The Pallavas under the king Narasimhavarman I (also called Mamalla Pallava) seized it in 642 AD. Vikramaditya I of Chalukyas drove back Pallavas in 654 AD and led a successful attack on Kanchipuram, the capital of Pallavas. The Rashtrakutas absorbed karnataka including Badami around 757 AD and the town lost its importance. Also see Chola-Chalukya wars. The Chola-Chalukya wars were a series of wars fought from 992 C.E. to 1120 C.E. between the Chola and the Chalukya kingdoms. It was occupied by the Hoysalas.

Then it passed on to Vijayanagara empire, The Adil Shahis, The Savanur Nawabs, The Marathas, Hyder Ali. The Britishers made it part of the Bombay Presidency.

Inscriptions

Badami has eighteen inscriptions, among them some inscriptions are important. The first Sanskrit inscription in old Kannada script, on a hillock dates back to 543 CE, from the period of Pulakesi I (Vallabheswara), the second is the 578 CE cave inscription of Mangalesa in Kannada language and script and the third is the Kappe Arabhatta records, the earliest available Kannada poetry in ''tripadi'' (three line) metre[1][2][3], one inscription near the Bhutanatha temple, on a rock, testifies to Mamalla Pallava's victory over the Chalukyas in the year 642 CE. It also has inscriptions dating back to the 12th century in Jain rock-cut temple dedicated to the Tirtankara Adinatha.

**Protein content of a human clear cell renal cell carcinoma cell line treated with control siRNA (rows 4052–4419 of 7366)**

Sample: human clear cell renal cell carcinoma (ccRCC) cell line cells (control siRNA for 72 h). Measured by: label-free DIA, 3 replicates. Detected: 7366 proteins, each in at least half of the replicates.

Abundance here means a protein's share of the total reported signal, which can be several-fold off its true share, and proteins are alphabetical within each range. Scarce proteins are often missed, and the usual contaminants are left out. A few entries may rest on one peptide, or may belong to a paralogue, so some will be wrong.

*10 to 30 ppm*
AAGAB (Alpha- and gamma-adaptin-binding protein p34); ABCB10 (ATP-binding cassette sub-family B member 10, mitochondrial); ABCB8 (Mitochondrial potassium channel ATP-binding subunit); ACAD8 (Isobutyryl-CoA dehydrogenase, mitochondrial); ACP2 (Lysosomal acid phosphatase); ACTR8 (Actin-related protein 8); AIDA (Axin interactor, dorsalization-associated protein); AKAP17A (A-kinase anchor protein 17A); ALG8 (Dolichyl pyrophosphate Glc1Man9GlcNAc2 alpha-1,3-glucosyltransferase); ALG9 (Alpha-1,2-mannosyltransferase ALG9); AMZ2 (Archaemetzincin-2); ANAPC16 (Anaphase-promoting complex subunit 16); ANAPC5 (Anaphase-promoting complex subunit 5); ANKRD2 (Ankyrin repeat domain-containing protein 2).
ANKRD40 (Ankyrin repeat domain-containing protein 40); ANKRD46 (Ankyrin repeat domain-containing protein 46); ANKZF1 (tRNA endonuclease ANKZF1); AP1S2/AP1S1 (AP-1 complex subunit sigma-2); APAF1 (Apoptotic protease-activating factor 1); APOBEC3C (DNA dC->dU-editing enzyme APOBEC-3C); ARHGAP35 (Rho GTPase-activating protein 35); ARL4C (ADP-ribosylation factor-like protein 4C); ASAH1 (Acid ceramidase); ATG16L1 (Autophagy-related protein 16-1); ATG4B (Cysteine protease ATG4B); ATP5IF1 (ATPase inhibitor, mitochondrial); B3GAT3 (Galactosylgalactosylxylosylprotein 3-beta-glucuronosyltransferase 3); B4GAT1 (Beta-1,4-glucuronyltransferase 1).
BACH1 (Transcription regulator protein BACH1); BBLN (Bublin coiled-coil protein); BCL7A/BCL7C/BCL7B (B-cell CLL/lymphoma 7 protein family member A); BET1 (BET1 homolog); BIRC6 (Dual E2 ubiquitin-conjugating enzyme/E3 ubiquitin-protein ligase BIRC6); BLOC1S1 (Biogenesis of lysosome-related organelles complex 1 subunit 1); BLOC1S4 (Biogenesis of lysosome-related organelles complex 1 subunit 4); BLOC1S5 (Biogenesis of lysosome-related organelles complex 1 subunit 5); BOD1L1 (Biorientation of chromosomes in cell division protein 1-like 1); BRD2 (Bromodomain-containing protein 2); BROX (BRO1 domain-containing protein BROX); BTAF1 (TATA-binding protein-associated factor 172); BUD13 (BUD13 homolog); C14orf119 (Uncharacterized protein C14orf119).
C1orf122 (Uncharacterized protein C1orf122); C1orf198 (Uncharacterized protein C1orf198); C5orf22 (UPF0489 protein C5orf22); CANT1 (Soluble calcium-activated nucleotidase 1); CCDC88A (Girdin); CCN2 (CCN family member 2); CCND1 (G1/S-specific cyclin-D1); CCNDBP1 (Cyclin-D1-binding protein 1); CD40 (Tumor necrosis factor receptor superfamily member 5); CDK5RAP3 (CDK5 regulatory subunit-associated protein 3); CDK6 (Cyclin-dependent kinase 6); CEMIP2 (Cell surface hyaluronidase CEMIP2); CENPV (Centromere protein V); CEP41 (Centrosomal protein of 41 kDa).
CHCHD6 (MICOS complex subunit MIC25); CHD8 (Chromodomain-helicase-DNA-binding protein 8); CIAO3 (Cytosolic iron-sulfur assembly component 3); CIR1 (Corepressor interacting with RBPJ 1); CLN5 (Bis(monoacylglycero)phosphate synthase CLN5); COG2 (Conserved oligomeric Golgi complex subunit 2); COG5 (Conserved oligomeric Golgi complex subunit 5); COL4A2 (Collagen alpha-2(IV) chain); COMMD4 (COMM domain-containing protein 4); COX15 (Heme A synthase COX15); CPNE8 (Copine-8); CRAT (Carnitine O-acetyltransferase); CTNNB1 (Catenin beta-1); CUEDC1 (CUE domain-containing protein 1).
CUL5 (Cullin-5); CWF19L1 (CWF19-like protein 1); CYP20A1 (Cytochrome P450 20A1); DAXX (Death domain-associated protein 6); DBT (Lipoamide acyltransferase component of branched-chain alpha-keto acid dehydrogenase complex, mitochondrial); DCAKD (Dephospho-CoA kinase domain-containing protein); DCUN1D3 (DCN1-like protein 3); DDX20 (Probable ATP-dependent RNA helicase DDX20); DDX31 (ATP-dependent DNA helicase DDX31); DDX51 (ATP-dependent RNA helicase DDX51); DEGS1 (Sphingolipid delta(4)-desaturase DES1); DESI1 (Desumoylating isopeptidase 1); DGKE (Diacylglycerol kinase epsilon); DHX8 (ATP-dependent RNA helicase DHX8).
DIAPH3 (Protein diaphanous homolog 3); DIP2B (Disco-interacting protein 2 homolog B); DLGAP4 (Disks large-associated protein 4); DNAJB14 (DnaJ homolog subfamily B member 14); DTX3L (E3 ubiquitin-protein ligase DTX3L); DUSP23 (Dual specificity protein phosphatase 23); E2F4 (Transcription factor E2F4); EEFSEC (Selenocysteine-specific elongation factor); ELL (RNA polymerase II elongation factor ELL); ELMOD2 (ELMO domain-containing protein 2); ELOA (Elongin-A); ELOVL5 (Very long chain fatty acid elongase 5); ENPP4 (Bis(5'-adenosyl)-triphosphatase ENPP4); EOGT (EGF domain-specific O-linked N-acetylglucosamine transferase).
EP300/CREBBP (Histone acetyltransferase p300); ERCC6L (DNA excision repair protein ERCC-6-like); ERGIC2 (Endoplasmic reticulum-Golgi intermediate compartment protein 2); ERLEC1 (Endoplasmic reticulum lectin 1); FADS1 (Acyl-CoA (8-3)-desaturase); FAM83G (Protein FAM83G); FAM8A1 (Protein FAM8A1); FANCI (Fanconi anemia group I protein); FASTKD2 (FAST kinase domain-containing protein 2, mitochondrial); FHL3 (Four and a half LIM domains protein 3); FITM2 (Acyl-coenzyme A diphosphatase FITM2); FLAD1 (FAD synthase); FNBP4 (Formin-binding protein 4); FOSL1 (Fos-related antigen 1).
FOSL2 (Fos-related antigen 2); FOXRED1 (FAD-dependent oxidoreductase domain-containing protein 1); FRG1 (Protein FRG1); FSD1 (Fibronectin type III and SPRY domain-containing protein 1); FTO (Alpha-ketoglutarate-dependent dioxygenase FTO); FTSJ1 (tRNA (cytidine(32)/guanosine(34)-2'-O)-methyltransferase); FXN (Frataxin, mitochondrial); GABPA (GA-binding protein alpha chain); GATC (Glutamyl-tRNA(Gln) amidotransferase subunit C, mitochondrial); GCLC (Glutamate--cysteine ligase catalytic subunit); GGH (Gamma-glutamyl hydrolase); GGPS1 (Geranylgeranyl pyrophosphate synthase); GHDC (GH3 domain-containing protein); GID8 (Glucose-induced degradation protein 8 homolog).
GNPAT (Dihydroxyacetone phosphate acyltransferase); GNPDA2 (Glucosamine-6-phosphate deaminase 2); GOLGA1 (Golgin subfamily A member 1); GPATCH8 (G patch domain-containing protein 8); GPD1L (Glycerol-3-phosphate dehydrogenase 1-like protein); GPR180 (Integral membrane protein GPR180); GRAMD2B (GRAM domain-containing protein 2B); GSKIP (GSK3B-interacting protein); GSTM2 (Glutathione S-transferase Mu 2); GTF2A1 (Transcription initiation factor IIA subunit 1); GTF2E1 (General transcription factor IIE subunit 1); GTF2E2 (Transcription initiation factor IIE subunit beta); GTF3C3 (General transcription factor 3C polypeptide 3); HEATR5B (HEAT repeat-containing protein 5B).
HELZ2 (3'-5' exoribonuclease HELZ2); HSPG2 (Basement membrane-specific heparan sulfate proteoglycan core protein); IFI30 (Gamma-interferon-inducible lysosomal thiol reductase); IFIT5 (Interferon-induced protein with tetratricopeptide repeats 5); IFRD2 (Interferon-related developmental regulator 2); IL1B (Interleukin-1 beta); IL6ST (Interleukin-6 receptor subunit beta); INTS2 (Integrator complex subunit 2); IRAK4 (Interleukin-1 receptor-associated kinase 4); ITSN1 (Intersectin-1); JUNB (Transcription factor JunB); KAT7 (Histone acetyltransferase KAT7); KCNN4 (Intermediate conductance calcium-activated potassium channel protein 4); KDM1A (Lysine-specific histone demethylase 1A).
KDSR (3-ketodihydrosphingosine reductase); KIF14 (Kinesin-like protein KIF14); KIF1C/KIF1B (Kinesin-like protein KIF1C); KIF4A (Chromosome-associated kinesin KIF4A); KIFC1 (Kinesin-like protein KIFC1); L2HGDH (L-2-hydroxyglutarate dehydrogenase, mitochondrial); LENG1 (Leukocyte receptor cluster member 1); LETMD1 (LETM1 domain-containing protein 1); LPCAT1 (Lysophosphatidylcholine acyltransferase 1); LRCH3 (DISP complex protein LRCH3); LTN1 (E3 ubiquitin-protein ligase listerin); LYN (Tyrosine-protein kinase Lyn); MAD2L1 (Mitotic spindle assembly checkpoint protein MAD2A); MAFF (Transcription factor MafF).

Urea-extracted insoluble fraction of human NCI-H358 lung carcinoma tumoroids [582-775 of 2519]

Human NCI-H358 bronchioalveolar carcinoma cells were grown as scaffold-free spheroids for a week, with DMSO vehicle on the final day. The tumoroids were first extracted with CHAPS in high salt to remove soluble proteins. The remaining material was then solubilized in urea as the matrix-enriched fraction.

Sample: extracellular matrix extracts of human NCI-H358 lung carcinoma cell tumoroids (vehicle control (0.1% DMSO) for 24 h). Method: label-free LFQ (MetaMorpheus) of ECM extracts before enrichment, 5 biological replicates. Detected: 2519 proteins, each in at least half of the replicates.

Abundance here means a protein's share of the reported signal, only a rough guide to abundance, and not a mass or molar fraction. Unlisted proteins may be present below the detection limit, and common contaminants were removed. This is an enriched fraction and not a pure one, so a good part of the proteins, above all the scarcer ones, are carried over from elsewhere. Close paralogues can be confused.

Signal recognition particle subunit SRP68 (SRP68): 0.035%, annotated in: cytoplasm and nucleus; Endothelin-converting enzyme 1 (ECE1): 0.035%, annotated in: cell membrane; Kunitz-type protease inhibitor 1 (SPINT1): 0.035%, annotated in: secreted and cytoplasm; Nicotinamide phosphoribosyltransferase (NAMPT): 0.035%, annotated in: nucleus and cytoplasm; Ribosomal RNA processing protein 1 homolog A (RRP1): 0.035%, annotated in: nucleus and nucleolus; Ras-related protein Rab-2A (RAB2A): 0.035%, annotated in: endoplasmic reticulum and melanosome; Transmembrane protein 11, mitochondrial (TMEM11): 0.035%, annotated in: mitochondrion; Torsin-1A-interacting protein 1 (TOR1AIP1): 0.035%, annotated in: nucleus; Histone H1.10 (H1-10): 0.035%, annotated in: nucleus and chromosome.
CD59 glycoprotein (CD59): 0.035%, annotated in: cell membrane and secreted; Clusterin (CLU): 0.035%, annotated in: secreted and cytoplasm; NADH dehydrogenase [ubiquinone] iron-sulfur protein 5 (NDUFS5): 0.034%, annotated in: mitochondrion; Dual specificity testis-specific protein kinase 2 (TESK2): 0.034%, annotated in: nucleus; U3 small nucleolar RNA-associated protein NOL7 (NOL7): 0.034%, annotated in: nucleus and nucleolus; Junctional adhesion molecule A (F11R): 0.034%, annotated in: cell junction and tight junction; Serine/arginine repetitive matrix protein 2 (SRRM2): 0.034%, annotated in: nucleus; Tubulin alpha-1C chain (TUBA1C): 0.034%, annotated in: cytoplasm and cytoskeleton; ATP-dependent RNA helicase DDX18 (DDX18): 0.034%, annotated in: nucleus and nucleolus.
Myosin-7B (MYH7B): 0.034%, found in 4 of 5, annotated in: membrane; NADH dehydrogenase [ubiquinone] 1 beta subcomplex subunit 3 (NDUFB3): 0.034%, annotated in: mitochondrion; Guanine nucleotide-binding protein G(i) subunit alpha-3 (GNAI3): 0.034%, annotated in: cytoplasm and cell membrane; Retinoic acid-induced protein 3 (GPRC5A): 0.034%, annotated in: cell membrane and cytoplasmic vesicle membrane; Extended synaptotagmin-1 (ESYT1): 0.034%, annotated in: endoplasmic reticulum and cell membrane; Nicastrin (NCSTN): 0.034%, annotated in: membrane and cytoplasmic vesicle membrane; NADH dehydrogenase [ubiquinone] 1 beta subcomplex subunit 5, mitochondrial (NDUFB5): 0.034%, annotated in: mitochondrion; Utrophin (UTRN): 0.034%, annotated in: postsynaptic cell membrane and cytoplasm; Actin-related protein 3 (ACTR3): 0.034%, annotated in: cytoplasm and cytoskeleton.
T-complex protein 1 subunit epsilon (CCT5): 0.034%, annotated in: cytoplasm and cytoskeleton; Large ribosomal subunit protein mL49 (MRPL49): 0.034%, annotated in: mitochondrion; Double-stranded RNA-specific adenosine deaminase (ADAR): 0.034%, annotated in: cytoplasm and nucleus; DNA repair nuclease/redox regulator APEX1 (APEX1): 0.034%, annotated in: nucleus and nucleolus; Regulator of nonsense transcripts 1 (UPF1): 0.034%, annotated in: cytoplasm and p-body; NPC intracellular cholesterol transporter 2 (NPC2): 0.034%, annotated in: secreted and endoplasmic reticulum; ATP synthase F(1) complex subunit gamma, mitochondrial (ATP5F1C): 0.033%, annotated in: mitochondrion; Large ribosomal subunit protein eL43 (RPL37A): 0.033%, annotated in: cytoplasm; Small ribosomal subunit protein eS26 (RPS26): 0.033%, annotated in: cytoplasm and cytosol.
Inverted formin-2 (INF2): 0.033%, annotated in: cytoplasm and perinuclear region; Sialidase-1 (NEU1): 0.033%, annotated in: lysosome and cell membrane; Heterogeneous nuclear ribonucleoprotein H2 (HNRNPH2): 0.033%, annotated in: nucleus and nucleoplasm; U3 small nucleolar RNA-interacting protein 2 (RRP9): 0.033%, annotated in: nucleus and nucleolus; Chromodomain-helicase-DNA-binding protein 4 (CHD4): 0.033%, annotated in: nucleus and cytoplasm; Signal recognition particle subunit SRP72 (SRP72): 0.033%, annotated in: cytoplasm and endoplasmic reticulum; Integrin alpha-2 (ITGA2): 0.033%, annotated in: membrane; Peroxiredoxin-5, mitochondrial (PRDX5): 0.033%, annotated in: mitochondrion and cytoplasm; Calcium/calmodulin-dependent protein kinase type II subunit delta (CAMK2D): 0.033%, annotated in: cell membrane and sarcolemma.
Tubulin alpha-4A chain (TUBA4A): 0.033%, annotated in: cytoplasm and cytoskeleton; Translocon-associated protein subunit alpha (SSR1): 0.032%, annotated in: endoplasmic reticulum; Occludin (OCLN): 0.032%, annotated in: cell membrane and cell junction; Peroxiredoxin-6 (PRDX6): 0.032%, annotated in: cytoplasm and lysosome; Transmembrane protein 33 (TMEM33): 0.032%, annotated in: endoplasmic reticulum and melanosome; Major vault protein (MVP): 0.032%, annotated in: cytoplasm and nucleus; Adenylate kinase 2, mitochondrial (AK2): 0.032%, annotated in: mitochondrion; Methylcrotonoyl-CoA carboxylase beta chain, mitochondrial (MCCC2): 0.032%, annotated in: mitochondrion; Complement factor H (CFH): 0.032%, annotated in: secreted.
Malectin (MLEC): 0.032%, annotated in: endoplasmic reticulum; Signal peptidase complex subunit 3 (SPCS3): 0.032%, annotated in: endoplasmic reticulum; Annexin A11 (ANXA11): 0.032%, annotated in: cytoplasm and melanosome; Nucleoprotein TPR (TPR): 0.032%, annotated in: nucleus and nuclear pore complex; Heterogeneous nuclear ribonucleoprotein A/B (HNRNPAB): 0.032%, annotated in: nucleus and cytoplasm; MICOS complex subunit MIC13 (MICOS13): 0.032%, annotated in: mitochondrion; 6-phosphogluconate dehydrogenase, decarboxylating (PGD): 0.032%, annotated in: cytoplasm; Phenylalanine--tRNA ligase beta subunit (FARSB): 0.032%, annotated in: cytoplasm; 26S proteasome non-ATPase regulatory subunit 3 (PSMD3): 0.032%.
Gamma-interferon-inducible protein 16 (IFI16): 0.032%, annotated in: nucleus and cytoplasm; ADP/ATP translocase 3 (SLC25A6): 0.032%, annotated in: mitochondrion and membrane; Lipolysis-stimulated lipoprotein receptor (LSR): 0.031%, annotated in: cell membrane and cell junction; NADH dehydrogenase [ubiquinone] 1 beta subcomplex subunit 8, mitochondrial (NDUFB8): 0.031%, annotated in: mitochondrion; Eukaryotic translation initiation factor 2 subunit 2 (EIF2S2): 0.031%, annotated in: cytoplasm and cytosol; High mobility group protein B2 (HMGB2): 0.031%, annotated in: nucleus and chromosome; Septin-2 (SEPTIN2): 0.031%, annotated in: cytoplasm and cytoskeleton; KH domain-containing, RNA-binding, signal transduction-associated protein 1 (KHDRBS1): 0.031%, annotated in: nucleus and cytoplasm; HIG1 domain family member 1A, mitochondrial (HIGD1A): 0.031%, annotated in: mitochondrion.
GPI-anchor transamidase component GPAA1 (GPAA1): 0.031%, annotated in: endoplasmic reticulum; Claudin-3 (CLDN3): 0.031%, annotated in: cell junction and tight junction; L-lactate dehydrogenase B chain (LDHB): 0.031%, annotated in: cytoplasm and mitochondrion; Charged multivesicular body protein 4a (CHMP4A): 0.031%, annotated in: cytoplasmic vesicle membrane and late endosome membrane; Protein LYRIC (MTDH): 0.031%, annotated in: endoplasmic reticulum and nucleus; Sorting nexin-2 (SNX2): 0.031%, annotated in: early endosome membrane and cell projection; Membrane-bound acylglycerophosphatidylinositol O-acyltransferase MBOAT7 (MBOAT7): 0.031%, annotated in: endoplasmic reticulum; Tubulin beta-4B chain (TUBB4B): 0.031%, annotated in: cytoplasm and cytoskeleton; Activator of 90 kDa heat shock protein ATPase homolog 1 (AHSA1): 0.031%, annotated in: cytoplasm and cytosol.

Vatapi Ganapati

In the Karnatic music and ''Hamsadwani raga'' the ''Vatapi Ganapatim Bhaje'' by the composer ''Mutthuswamy Deekshitar''.[4] The idol of Vatapi Ganapati is now in Tiruchenkaatankudi near Thanjavur of Tamilnadu.

In 7th century, Vatapi Ganapati idol was brought from Badami (Vatapi - Chalukya capital) by ''Sirutondar'' (General of Pallavas) who defeated Chalukyas.[5]

Tourism

Landmarks in Badami include cave temples, gateways, forts, inscriptions and sculptures.

  • A Buddhist cave in a natural setting that can be entered only by crawling on knees.
  • The Bhutanatha temple, a small shrine, facing the lake, constructed in 5th century.
  • Badami Fort situated on top of the hill.
  • Many Shivalayas including the Malegitti Shivalaya with 7th century origins.
  • The Dattatreya temple.
  • The Mallikarjuna temple dating back to the 11th century, built on a star shaped plan.